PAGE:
PLS 335 - Distillation, Wine and Brewing Science

Required

Online section available

Sections

SectionInstructorMode of DeliveryFallSpringSummer
001Seth DeBoltFace-to-faceX

201/202 and 210/211

Victoria PookOnlineXXX

Description

Broad introduction into wine, brewing, and distillation science. Information includes viticulture (growing grapes for wine), wine making (production), wine flavor chemistry, commodities for fermentation, brewing science (beer making to distribution) and distilling. This class is not based on consumption, but rather the combination of science and management strategies needed to produce quality products. A structured vocabulary is associated with production, marketing and distribution of wine, brewing and distilled products. An overarching outcome of this course is that students can describe the chemistry, biology and technology involved in fermented beverages and apply these skills in a problem solving setting. The course will focus on introductory concepts, career paths available and problem solving skills required in each element of the production chain. Students enrolled in the online section of this class will be required to register for a proctoring service. This service must paid for by the student using a credit/debit card.


A&S 306 - Spirit Chemistry

Required

Online section available

Sections

SectionInstructorMode of DeliveryFallSummer
001Bert LynnFace-to-faceX
201Laura WaltherOnlineX

Description

In this course, students will explore the production of distilled spirits. The production of distilled spirits involves three basic steps: selection and processing of a carbohydrate (starch or sugar), fermentation of the carbohydrate to produce ethanol and distillation of the ethanol. In these processes, substances are produced and concentrated in the ethanol that create the unique flavors and fragrances associated with the individual spirit. Seven distilled spirits (moonshine, vodka, gin, rum, tequila, bourbon and scotch) will be discussed in detail.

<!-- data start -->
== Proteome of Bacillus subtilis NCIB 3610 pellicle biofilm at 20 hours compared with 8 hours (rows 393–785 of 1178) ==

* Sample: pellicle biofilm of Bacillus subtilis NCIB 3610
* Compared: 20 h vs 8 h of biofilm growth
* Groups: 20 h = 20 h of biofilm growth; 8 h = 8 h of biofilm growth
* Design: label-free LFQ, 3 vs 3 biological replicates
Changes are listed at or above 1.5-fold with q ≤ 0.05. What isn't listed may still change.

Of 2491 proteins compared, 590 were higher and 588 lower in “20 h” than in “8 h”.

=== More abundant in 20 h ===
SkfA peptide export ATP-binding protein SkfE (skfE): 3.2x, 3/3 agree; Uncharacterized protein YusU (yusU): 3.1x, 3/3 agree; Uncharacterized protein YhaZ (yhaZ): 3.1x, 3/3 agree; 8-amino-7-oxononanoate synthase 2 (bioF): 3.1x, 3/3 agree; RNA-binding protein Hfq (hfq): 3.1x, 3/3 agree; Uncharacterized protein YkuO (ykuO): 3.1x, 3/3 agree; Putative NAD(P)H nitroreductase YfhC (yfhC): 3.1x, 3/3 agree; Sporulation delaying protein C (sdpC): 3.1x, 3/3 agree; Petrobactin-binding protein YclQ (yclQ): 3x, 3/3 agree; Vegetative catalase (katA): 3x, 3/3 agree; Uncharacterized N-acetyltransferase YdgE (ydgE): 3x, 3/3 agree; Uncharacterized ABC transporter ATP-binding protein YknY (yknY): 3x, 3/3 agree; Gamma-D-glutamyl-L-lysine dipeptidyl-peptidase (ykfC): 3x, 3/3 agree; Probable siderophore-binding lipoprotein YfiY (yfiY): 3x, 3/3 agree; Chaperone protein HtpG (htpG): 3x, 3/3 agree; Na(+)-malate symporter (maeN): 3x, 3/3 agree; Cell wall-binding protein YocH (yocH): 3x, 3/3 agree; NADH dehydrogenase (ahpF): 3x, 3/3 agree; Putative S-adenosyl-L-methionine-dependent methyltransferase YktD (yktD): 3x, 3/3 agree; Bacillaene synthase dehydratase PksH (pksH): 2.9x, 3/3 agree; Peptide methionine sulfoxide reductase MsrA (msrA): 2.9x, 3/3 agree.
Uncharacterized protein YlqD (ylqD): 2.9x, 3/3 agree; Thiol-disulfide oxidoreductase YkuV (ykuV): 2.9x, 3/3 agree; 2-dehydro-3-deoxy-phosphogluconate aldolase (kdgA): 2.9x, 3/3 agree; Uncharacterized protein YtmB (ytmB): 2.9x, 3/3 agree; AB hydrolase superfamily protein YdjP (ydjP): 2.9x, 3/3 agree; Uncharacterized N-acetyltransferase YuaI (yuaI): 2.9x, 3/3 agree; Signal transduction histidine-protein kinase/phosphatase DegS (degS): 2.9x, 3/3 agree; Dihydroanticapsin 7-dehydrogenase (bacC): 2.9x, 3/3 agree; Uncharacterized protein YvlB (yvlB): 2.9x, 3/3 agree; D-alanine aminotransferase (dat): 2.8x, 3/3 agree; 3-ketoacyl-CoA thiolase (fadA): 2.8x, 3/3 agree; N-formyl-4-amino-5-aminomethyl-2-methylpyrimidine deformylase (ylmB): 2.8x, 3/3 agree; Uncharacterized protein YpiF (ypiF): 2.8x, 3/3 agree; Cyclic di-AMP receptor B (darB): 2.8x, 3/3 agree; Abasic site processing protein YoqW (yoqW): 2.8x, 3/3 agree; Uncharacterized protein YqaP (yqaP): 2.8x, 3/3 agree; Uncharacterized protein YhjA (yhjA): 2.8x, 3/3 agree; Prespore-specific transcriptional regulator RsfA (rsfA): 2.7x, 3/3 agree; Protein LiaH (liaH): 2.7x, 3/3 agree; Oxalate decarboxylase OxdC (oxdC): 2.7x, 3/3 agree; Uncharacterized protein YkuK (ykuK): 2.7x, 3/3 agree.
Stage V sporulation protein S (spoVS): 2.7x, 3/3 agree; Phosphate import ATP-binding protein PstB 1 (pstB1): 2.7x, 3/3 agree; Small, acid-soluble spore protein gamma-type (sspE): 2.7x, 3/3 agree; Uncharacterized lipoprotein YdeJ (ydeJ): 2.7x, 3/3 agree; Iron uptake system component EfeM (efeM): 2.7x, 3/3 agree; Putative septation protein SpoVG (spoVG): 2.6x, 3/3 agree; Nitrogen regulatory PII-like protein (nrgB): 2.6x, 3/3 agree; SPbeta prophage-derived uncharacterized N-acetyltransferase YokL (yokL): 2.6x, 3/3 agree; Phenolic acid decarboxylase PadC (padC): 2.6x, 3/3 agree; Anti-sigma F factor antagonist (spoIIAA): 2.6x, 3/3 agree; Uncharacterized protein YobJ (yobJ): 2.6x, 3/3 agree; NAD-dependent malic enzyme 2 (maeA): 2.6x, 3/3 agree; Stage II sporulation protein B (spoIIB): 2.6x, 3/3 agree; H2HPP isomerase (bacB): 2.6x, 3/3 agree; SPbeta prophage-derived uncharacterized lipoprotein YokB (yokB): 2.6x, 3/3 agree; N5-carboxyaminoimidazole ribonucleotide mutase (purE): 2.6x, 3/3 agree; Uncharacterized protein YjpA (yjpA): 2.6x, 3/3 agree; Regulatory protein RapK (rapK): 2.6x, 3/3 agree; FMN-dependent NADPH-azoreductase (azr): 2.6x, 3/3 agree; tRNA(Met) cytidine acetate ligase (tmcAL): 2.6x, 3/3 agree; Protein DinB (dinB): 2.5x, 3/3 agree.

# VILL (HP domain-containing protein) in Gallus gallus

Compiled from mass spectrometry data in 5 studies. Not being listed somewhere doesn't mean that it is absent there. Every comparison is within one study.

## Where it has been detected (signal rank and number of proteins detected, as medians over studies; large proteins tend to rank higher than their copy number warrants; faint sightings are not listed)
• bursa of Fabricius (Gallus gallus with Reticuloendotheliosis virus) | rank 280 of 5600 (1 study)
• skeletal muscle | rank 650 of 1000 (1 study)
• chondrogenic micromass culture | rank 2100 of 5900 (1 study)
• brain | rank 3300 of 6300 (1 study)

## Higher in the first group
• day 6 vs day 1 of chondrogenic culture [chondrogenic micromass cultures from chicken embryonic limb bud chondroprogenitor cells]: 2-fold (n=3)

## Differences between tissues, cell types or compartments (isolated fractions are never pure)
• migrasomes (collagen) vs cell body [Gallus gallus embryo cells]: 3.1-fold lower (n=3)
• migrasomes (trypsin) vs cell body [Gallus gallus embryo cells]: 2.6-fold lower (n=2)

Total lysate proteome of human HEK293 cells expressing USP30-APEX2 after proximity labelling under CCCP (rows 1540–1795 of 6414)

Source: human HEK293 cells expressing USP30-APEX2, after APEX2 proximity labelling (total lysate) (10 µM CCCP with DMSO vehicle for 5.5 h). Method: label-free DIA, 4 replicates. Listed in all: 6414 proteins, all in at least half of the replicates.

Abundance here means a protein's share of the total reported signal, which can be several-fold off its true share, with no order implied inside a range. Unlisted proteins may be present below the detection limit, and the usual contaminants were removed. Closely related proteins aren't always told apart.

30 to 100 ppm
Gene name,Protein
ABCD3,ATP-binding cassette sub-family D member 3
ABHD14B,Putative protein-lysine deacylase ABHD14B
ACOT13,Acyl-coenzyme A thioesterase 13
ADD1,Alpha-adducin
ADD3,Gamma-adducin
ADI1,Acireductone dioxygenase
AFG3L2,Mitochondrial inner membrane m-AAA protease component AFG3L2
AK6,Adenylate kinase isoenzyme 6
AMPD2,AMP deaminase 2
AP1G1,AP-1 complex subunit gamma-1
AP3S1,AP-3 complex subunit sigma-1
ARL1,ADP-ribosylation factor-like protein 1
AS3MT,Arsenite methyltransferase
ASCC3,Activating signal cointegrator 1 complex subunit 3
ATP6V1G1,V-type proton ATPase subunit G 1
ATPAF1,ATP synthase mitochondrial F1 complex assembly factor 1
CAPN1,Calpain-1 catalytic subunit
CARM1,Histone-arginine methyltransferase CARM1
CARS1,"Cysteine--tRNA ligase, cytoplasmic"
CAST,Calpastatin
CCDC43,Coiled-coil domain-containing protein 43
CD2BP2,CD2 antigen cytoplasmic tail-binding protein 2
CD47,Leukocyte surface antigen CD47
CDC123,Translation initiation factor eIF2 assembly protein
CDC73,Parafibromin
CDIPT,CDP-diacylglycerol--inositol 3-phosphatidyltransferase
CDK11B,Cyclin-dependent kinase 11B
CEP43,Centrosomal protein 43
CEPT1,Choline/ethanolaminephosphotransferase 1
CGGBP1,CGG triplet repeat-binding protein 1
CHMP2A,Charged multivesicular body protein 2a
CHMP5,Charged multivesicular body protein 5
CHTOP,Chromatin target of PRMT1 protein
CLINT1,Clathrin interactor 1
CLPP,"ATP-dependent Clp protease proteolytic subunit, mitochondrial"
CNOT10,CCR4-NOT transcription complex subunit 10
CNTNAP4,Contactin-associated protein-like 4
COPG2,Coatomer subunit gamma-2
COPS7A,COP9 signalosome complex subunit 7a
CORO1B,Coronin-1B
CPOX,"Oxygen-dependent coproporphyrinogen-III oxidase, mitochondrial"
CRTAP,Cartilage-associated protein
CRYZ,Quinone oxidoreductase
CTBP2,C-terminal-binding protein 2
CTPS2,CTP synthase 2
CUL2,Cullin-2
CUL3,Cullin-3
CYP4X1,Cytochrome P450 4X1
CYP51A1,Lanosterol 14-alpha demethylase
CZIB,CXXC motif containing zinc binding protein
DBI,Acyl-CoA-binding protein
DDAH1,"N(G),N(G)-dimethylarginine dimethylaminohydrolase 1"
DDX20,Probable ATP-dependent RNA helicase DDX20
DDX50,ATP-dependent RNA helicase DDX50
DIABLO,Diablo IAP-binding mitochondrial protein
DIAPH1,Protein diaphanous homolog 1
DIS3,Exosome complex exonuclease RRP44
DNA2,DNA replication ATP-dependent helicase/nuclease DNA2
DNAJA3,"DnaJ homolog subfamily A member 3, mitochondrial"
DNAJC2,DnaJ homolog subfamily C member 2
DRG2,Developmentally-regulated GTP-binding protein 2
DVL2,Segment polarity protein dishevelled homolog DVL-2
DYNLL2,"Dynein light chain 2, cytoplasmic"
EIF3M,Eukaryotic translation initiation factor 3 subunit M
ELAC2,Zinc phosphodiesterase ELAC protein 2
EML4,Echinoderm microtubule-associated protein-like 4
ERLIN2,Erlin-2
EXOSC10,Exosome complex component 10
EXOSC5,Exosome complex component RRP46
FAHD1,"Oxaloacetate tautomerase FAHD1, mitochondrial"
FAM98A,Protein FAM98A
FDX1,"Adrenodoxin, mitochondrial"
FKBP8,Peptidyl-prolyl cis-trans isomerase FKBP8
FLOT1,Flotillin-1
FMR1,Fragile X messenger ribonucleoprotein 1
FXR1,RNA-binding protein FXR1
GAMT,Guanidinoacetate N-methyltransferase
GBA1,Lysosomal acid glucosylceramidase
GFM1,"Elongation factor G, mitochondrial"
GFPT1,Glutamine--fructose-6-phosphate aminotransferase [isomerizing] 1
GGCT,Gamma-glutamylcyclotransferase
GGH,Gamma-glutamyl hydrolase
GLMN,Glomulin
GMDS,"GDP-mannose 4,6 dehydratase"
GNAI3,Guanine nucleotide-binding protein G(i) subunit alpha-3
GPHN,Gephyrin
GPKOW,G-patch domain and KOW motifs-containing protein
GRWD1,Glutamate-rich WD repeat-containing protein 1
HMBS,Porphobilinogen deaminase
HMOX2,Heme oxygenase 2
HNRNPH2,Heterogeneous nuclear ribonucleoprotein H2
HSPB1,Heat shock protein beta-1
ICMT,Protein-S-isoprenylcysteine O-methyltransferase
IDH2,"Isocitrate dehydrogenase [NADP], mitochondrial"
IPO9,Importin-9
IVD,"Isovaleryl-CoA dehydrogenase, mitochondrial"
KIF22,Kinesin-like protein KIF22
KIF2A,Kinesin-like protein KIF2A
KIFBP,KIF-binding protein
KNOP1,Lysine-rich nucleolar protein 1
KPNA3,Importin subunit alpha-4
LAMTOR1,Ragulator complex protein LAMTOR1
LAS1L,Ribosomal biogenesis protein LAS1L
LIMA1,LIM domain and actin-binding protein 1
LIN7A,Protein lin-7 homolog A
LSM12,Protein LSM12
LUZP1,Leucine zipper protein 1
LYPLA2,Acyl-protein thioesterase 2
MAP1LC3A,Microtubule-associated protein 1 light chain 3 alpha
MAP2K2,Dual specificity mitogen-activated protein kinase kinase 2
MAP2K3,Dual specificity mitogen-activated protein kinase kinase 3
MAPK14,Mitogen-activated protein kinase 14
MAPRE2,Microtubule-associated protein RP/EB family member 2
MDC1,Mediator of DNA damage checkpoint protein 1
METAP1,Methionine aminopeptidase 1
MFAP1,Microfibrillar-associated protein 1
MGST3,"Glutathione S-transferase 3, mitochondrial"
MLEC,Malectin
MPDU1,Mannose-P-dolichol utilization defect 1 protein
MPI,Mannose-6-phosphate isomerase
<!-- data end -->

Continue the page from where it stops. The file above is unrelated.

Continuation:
Prerequisites: Credit hours sufficient to be considered a junior or permission of the instructor. All students must be a minimum of 21 years of age prior to registering for the course.

AEN/TSM 341 - Brewing Science and Technology

Elective

Online section available

Description

Introduction to the science and technology associated with the brewing of beer. Topics will include the history of beer, varieties of beer, and production of beer. Within the discussions about the production of beer, the effect of raw materials, processing, microbiology, and storage on the taste and appearance of the beer will be studied. The class will also cover beer appreciation and sensory perception, which will complement the discussions of science and technology in the production of beer.

Prerequisite: All students must be 21 by the first day of class.

HMT 420 - Beer, Wine and Spirits Tourism: Principles and Practice

Elective

Online section available

Description

This course introduces students to the intersection of tourism and the production of beer, wine, and spirits. The course focuses on the history, culture, and economic value from tourism on communities in which beverages are produced. The course has a global focus and also pays special attention to bourbon-related tourism in Kentucky. The course requires students to visit to two distilleries, two wineries, and two breweries. Travel time and entry fees are the responsibility of the student.

Prerequisite: 21 years old by the first day of classes in the semester when student intends to register for the course; and permission of the instructor.

PLS 336 - Introduction to Viticulture

Elective

Online section available

Description

This class is designed for students interested in pursuing a career in the commercial grape and wine industry. Topics to be discussed include: history of grape production, basic grapevine physiology and anatomy, vineyard design and establishment, important pathogens of grapevines, and economics of grape production. While primarily online, this course requires a practical examination at the University of Kentucky Horticulture Research Farm. Exam proctoring fees will be approximately $60.

PLS 337 - Introduction to Enology

Elective

Description

This course is designed to provide students with an understanding of procedures used to produce commercial wines in Kentucky. Topics to be discussed include: the impact of vineyard management practices on wine quality, chemical constituents of wine grapes, production procedures specific to various wine styles using both small and large scale equipment, and economics of wine production. Lecture, three hours per week.

Prerequisite: Must be 21 years of age prior to first day of class.

PLS 389 - Wine Appreciation

Elective

Description